China - Taiwan Province

Taiwan: Hope Project

At 1:47 a.m. on September 21, 1999, an earthquake measuring 7.6 on the Richter scale struck central Taiwan. The quake was the most powerful in a century. It killed 2,400 people and left 50,000 homes in ruins.
Volunteers of Tzu Chi Foundation immediately provided emergency aid and built temporary communities for quake victims. As the foundation continued to give long-term support, it went to work on reconstructing the damaged land.

Steadfast resolution

When Master Cheng Yen, founder of Tzu Chi Foundation, undertook the task of rebuilding damaged schools, many people were daunted by the enormous costs of the project. But Master Cheng Yen knew hope of the future was in education and she remained steadfast in her resolution. One by one, Tzu Chi pledged to rebuild 50 schools near the epicenter that were damaged most heavily. These schools included large city schools of several thousand students and tiny schools in remote mountains.

Principles behind the design

Two buildings that must not fall in a disaster are the hospital and the school. The hospital must stay operational to treat the injured and the school would be the shelter for anyone needing it. With this requirement, plus environmental and humanistic considerations, the 51 unique schools were designed to the same three principles:

  • Construction with sulfate resistant cement with steel framework and reinforcement
  • Energy conservation and re-use of natural resources
  • Harmony with the surrounding environment

Architects worked closely with Tzu Chi and school staff to finalize the designs after many iterations. The resulting schools make good use of sunlight, are naturally well ventilated, and form pleasant scenes with the surroundings. The schools have rain collection systems that save rainwater for watering plants and for restrooms. Walk paths and squares are paved with bricks to allow the earth beneath to breathe.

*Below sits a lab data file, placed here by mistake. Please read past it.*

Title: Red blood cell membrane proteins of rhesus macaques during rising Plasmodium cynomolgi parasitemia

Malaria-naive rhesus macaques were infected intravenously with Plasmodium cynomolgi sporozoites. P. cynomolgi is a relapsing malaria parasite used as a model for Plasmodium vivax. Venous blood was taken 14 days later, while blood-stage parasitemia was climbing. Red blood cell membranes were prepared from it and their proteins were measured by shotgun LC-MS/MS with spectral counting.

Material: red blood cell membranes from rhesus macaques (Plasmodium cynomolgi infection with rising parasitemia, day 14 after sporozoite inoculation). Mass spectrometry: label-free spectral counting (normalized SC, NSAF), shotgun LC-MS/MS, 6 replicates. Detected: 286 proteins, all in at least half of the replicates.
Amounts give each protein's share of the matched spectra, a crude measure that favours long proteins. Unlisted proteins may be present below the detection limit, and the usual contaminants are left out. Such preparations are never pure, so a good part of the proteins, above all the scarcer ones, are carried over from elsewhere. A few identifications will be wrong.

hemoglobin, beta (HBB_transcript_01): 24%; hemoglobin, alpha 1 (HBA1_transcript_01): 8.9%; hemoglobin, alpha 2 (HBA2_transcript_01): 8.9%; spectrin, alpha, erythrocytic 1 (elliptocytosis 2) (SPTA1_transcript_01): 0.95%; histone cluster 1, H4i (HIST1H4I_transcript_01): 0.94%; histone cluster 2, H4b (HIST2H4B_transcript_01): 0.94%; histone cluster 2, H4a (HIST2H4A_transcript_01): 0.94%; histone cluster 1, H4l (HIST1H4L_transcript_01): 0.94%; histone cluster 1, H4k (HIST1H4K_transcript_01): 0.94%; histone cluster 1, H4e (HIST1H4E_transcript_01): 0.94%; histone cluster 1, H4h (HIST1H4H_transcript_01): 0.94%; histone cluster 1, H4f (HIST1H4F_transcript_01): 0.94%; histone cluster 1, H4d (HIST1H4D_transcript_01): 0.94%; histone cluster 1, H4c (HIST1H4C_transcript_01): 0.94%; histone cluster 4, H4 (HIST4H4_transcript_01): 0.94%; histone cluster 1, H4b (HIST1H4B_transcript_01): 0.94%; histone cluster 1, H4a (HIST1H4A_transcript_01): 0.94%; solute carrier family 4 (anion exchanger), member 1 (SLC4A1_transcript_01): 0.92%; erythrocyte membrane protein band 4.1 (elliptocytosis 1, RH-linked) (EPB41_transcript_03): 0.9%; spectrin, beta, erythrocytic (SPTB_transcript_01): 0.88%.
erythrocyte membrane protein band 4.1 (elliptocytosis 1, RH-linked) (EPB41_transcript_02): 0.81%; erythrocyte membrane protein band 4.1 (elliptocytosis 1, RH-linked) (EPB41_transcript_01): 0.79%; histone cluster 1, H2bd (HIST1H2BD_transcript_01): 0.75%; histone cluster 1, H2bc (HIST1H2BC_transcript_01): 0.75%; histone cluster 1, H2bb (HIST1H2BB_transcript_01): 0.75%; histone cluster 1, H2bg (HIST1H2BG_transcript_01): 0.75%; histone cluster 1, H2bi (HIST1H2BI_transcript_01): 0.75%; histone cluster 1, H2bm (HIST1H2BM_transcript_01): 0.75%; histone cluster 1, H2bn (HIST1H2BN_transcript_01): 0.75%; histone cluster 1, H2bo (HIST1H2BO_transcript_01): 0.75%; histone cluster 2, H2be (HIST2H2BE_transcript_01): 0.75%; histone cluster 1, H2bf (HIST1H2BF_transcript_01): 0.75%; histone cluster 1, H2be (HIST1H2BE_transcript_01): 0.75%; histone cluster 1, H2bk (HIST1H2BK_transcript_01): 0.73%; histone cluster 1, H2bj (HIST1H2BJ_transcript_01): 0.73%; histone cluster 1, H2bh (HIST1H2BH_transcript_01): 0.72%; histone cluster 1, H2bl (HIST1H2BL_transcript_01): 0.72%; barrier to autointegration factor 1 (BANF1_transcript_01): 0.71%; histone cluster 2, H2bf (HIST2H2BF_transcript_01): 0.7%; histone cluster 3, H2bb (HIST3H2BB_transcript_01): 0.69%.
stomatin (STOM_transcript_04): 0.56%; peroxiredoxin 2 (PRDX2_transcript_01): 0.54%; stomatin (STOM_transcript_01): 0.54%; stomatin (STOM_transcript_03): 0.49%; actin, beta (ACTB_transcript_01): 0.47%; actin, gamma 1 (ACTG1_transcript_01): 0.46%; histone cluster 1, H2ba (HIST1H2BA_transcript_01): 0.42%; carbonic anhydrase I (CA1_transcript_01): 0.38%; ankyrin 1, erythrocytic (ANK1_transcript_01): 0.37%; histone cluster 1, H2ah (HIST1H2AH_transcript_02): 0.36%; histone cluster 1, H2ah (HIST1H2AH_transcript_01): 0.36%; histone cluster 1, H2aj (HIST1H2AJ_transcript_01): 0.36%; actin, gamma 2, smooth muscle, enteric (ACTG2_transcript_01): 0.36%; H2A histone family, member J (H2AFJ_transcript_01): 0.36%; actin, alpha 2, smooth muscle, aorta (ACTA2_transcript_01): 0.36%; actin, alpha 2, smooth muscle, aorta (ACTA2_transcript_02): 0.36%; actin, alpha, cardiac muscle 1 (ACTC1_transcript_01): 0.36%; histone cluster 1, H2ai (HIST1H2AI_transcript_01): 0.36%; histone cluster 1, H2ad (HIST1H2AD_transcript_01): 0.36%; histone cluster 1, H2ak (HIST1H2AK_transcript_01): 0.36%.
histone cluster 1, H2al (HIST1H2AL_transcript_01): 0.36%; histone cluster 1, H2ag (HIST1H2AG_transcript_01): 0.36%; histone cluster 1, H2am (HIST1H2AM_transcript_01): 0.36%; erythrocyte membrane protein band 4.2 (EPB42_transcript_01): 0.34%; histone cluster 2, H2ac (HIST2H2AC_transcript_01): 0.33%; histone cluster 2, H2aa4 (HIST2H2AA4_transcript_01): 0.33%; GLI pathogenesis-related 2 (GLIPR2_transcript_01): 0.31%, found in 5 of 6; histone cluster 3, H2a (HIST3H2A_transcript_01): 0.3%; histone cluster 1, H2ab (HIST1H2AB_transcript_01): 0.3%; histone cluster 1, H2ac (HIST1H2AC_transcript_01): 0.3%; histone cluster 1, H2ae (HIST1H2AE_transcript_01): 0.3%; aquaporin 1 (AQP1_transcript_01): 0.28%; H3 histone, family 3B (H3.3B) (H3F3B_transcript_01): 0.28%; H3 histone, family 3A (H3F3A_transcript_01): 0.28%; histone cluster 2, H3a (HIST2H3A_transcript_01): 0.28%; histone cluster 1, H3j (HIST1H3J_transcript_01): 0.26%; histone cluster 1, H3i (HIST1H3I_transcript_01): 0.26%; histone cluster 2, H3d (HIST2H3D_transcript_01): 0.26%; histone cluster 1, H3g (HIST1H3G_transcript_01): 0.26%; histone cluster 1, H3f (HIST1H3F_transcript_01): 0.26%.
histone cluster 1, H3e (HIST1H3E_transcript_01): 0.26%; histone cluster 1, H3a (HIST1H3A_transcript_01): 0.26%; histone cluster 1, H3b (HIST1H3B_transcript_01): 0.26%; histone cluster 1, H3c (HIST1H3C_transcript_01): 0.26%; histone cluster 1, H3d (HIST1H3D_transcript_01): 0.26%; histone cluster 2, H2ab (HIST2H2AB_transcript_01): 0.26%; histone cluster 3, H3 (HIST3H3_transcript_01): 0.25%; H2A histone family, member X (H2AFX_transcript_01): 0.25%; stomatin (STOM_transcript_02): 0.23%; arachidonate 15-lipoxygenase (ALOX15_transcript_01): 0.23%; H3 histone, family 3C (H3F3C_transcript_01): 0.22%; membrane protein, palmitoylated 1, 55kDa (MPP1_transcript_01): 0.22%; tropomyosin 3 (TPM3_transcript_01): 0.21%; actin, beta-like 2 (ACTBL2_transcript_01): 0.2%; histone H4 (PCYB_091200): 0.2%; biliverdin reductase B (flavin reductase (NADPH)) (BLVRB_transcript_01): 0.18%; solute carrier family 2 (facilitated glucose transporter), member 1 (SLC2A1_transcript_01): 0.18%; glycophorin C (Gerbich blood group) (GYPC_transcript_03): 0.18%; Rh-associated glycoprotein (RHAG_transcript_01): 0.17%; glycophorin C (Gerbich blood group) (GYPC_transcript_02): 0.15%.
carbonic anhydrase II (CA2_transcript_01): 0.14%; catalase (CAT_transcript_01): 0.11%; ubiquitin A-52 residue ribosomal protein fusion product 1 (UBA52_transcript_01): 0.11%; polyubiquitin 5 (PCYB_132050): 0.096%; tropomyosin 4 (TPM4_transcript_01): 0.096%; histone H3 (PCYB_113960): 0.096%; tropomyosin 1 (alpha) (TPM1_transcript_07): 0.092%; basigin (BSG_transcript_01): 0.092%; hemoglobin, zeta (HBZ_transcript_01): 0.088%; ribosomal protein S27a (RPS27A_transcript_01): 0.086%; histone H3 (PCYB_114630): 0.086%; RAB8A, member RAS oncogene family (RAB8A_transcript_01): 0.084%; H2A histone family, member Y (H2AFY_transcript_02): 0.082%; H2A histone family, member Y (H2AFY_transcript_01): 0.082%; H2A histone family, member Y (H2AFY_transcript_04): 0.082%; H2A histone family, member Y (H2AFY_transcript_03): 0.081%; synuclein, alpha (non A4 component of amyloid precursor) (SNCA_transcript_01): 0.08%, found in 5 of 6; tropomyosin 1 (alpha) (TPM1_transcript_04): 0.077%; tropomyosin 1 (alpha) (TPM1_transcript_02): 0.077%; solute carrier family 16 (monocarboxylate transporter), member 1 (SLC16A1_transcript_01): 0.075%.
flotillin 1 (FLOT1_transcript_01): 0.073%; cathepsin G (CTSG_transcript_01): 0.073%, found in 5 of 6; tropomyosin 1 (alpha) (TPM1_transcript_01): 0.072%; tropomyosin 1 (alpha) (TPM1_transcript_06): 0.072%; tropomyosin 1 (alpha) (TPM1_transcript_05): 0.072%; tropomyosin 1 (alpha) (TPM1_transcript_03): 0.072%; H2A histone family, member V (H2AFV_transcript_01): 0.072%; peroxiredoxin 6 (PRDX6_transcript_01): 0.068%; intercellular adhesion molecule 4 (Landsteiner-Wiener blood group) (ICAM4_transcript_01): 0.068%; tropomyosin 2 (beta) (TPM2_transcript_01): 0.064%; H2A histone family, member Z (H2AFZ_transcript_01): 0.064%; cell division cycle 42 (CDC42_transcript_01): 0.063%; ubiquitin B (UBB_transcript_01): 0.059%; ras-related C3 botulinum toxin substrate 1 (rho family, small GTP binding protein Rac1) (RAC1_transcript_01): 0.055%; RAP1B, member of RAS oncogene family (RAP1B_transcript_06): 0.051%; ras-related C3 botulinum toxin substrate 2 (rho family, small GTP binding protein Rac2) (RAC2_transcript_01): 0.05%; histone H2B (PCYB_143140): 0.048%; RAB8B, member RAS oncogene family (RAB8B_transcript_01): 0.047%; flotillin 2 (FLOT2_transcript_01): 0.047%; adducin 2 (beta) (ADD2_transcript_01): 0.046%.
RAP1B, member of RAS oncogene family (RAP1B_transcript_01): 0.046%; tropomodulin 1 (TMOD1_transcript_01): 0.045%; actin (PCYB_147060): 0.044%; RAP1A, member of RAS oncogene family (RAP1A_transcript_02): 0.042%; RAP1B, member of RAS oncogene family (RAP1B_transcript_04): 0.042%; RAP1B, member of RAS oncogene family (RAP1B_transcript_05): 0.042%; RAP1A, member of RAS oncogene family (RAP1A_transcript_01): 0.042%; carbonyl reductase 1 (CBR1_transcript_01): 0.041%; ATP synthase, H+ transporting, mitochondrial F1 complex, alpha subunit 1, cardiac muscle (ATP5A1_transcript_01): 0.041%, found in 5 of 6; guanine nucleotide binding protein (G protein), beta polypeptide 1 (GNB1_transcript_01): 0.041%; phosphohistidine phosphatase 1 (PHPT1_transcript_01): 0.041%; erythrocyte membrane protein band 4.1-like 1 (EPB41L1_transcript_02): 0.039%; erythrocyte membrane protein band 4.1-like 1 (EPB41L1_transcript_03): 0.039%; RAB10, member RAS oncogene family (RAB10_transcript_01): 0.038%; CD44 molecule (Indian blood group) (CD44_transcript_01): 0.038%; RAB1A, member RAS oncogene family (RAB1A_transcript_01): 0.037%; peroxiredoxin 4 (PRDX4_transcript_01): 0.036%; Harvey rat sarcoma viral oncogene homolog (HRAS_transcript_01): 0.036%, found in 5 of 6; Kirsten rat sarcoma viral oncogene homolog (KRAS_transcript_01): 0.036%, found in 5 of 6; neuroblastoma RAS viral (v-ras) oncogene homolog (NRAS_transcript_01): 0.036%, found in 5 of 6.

Joint effort of the community

Residents around the schools were impressed by the quietness and cleanliness of the construction sites, many even brought snacks and meals to construction workers. Lighter-duty tasks such as paving brick paths and landscaping were also accomplished by the joint effort of Tzu Chi volunteers, community residents, even local government staff and police officers.

As of November 2002, Hope Project costs total NT$7,558,805,483, or US$217,457,005. The funds were donated by businesses, other non-profit organizations, government agencies, and millions of individuals from Taiwan and abroad.

The care and blessing of so many people are what gives these schools life. Thank you for supporting Hope Project. Your love has become a permanent part in each one of the classrooms.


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